2) No naked flames or mobile phones anywhere near the battery; unless you're an idiot.
    3) Don't peer down the battery cell top-up holes (if extant) unless you like Labradors and white walking sticks.

    What reconditioning does is blast the lead-sulphate build-up off the plates, freeing up lead surface area, making for a once again efficient battery. Albeit one on its last legs.

    I bought a new battery, but the old one is still doing sterling service on an electric outboard delivering 10 to 20 amps for between 1 to 1/2 an hour.
     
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  8. Nodge68

    Nodge68 Well-Known Member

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    That's basically the same scenario as the wife's BMW battery last week.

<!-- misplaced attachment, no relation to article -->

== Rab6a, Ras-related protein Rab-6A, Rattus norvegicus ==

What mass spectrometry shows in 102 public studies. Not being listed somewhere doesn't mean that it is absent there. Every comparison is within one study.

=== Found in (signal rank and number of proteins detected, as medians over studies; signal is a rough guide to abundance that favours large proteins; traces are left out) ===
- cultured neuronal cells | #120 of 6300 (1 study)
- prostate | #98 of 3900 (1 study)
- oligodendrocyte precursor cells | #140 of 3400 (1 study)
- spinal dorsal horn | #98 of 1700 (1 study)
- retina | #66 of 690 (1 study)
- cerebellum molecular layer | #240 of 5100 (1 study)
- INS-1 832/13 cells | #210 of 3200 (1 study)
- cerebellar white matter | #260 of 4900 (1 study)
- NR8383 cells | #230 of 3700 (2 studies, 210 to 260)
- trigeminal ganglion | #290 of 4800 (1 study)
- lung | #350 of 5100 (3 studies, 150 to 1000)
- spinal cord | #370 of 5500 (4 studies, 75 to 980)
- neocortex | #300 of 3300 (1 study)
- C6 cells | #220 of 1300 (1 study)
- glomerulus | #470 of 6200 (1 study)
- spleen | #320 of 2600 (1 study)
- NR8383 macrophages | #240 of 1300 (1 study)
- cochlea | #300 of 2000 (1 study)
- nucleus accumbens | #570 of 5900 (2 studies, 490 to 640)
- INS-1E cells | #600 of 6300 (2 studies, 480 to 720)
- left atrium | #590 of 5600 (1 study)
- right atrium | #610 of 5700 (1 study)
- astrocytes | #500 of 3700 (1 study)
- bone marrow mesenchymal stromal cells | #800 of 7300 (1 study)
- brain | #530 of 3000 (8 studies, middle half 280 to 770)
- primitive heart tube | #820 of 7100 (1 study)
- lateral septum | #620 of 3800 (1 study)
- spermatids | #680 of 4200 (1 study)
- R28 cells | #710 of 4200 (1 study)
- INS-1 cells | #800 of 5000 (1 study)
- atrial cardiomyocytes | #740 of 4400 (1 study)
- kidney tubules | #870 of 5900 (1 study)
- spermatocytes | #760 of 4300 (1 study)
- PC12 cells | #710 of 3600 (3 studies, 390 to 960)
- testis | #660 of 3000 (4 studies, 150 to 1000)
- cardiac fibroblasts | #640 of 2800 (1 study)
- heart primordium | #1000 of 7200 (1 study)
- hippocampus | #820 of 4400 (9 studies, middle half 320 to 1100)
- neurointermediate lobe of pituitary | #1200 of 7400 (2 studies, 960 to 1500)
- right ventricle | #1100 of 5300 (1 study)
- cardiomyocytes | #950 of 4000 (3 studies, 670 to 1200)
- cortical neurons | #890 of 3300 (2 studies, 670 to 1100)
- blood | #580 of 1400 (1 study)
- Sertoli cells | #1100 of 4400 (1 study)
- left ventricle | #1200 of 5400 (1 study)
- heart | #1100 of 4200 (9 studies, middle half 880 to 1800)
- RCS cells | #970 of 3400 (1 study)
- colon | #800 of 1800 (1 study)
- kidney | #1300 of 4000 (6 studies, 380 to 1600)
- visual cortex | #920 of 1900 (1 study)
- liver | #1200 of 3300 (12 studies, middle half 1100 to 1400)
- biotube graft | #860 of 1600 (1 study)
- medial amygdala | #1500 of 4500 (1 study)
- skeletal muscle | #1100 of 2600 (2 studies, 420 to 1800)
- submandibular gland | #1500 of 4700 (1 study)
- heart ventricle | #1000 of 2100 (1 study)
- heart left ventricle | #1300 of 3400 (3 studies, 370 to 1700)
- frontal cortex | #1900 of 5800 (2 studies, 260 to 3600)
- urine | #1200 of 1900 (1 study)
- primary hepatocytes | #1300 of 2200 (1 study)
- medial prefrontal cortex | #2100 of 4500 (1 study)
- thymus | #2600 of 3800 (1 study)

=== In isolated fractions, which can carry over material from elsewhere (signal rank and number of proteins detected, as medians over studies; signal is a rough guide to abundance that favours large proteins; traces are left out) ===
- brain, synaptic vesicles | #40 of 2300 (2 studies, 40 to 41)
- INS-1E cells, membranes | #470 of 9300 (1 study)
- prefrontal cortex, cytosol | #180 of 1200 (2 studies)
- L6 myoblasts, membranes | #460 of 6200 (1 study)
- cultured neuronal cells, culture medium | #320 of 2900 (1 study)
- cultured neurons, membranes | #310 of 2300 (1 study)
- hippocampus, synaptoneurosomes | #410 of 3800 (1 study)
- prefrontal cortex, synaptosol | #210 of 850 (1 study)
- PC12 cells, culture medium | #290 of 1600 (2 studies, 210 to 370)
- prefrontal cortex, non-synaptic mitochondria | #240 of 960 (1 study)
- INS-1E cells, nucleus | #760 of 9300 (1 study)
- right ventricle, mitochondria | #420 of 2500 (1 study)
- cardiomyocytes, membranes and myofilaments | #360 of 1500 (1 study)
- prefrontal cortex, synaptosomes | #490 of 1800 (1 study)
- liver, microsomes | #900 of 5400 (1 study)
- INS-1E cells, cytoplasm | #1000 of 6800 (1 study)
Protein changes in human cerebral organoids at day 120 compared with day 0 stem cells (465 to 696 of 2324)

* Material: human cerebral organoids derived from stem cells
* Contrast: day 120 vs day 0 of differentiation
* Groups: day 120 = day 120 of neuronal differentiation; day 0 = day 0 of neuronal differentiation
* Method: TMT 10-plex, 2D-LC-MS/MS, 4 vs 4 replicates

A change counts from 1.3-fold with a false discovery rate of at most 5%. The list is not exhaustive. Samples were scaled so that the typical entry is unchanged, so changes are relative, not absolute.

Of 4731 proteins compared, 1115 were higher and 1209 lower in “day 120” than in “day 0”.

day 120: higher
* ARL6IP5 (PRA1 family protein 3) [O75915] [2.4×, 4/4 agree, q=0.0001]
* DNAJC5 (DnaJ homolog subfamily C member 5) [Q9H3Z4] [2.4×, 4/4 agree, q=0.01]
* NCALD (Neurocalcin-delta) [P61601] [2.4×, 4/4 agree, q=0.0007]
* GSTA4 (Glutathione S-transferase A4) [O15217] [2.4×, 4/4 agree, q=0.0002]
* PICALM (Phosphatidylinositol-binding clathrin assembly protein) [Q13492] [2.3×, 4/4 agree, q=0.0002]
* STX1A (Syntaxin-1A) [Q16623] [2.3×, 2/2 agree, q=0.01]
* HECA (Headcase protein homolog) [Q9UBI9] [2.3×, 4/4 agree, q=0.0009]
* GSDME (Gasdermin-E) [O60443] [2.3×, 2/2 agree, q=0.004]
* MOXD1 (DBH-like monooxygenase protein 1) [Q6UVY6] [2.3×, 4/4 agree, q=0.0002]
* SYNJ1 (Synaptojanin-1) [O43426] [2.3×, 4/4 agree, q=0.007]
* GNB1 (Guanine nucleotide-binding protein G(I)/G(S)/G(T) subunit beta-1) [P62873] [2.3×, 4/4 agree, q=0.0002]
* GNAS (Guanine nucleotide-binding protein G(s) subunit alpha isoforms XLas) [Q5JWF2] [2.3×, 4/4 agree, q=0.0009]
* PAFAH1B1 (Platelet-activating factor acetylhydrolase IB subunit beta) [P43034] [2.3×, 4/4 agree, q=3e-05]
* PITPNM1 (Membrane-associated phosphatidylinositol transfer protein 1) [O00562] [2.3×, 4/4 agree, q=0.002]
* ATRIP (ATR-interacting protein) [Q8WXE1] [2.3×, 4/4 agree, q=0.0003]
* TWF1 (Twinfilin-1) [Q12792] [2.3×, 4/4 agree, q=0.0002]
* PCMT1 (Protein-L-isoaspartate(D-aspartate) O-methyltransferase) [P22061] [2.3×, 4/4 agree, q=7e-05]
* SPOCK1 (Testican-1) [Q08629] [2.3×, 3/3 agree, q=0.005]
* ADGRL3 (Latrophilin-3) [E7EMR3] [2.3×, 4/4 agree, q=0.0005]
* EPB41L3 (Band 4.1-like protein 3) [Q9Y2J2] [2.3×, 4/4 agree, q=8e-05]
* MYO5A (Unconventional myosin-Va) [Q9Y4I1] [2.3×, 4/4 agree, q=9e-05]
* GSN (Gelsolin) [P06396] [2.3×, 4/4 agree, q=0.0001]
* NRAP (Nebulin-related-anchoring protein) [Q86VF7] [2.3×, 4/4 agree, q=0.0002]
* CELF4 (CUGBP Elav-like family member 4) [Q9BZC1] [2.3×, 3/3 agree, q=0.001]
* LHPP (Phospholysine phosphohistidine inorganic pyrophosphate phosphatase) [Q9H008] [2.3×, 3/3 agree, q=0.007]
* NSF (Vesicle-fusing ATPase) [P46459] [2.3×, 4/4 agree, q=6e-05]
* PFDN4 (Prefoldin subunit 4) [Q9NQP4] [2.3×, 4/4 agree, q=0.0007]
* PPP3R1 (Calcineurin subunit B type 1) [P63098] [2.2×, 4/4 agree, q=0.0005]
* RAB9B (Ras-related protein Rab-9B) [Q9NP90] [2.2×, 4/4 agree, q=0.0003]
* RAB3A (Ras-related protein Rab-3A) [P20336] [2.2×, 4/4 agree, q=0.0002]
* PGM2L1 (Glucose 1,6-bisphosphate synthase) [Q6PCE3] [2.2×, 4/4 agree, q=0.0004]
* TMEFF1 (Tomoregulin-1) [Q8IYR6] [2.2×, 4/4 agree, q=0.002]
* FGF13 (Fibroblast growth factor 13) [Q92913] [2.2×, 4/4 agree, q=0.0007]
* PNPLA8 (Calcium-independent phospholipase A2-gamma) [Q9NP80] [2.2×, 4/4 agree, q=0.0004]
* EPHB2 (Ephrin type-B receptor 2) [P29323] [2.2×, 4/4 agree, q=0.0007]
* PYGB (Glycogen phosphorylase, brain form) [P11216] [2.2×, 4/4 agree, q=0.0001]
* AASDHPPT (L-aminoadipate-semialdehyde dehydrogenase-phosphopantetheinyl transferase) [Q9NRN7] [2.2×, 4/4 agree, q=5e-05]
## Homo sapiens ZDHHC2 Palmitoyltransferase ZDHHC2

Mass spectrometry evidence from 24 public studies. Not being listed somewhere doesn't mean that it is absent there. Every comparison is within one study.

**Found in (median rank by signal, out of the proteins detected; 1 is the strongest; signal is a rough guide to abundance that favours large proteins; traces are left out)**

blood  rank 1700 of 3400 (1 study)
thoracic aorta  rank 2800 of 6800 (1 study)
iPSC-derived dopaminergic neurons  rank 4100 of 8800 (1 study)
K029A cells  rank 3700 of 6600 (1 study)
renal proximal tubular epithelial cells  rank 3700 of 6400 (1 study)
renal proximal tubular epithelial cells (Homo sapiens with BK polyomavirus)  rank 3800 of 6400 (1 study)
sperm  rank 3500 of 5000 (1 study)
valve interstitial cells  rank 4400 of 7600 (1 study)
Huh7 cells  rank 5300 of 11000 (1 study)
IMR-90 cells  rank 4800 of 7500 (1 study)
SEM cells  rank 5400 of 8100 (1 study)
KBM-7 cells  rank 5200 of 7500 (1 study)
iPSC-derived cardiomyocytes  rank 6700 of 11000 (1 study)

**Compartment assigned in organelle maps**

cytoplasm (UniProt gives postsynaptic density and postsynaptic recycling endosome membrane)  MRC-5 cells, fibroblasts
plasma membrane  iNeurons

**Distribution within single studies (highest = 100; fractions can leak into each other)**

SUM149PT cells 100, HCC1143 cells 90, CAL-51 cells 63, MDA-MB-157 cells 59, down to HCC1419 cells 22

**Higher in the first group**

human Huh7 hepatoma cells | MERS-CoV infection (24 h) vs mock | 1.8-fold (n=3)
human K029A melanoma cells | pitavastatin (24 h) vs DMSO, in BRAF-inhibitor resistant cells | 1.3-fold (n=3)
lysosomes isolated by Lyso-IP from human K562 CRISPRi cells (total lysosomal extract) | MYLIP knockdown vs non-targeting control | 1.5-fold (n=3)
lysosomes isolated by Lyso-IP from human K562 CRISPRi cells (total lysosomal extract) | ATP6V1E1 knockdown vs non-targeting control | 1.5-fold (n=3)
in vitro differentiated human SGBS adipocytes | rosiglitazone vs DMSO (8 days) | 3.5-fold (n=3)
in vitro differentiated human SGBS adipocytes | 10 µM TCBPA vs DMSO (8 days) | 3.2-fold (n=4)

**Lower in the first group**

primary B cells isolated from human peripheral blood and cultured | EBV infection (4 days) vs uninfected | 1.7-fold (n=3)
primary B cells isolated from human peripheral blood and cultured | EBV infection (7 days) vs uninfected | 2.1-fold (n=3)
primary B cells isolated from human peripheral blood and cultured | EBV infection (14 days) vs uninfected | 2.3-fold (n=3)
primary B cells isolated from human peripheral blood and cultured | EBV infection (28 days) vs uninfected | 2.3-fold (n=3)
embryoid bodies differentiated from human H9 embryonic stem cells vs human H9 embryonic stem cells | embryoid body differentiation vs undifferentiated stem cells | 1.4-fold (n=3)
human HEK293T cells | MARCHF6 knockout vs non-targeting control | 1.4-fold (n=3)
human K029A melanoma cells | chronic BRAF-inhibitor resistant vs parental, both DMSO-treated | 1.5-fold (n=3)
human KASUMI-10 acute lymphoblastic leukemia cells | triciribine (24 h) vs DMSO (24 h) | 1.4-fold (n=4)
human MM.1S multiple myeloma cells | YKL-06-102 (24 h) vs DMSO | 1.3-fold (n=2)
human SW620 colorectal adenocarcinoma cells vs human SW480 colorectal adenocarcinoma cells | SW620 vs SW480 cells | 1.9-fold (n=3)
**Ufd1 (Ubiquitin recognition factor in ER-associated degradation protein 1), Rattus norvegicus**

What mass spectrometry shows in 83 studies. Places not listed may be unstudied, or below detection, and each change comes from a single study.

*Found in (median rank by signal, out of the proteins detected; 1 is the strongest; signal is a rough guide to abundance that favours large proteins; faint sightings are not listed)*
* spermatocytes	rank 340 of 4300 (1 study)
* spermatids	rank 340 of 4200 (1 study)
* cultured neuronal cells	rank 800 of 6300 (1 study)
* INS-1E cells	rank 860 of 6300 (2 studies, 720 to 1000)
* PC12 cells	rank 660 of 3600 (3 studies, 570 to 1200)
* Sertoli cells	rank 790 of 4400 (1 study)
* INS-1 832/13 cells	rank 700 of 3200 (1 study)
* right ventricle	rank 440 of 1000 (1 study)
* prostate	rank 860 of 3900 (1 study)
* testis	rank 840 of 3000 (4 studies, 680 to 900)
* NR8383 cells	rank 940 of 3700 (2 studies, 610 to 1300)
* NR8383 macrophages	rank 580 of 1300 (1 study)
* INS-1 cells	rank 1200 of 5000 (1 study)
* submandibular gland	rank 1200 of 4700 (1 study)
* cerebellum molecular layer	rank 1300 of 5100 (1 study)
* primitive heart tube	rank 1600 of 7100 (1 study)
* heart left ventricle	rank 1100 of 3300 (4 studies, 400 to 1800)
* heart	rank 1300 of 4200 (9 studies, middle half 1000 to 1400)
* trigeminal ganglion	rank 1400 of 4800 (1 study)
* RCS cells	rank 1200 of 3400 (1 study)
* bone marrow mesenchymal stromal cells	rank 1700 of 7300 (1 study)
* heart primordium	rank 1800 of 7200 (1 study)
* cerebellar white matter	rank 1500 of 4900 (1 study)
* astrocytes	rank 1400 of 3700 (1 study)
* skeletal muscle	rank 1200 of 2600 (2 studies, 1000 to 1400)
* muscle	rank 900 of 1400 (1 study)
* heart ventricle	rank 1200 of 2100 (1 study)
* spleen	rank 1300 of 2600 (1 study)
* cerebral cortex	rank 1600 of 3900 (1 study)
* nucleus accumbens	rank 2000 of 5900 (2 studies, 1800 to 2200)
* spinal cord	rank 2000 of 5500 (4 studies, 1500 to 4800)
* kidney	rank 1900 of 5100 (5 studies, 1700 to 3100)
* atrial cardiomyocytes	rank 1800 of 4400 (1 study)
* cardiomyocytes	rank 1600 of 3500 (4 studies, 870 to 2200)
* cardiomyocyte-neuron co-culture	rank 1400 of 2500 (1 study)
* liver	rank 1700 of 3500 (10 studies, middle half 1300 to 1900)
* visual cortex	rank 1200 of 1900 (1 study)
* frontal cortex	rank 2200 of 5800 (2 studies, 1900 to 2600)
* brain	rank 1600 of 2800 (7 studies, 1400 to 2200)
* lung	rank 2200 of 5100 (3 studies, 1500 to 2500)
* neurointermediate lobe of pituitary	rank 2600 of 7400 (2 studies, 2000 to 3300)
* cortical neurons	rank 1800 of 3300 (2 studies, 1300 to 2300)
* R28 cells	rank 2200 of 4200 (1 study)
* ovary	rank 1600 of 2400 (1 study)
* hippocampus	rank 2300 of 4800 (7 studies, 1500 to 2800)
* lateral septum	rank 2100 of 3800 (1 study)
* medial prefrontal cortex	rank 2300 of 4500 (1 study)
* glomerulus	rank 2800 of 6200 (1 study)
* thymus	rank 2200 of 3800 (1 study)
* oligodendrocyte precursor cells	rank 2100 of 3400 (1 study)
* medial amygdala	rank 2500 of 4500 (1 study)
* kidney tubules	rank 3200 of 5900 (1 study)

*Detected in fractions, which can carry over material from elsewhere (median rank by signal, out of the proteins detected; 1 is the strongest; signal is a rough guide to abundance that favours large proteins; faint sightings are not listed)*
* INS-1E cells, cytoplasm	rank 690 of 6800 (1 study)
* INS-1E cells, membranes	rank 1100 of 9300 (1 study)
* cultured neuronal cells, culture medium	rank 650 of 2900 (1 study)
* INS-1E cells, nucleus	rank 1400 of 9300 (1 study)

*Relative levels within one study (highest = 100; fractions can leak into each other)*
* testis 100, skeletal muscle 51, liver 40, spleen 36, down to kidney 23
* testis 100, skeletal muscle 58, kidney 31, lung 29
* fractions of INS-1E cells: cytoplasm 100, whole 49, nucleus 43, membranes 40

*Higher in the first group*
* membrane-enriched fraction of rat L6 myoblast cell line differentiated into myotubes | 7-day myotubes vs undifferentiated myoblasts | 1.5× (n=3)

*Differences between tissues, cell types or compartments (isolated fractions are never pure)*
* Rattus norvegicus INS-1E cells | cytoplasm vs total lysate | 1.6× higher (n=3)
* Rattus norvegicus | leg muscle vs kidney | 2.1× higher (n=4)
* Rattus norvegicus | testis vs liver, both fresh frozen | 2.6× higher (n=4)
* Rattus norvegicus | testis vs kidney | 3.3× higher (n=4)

Voltage is fine, but virtually no current capacity at all.

    This evening I thought I'd try a 10 Amp load with a Watt hour monitor connected. Off load the battery was showing 13.4 Volt. Under a 10 Amp load, the voltage plummets to just 9 Volts, so the battery really is dead as a dead thing.
     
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  9. guineafowl21

    guineafowl21 Well-Known Member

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    Shout out for the Ctek MXS 5.0 intelligent charger - it gave me another three years out of my Defender battery that would not hold a conventional charge and kept letting me down. The desulphate and recondition/destratification modes made the difference.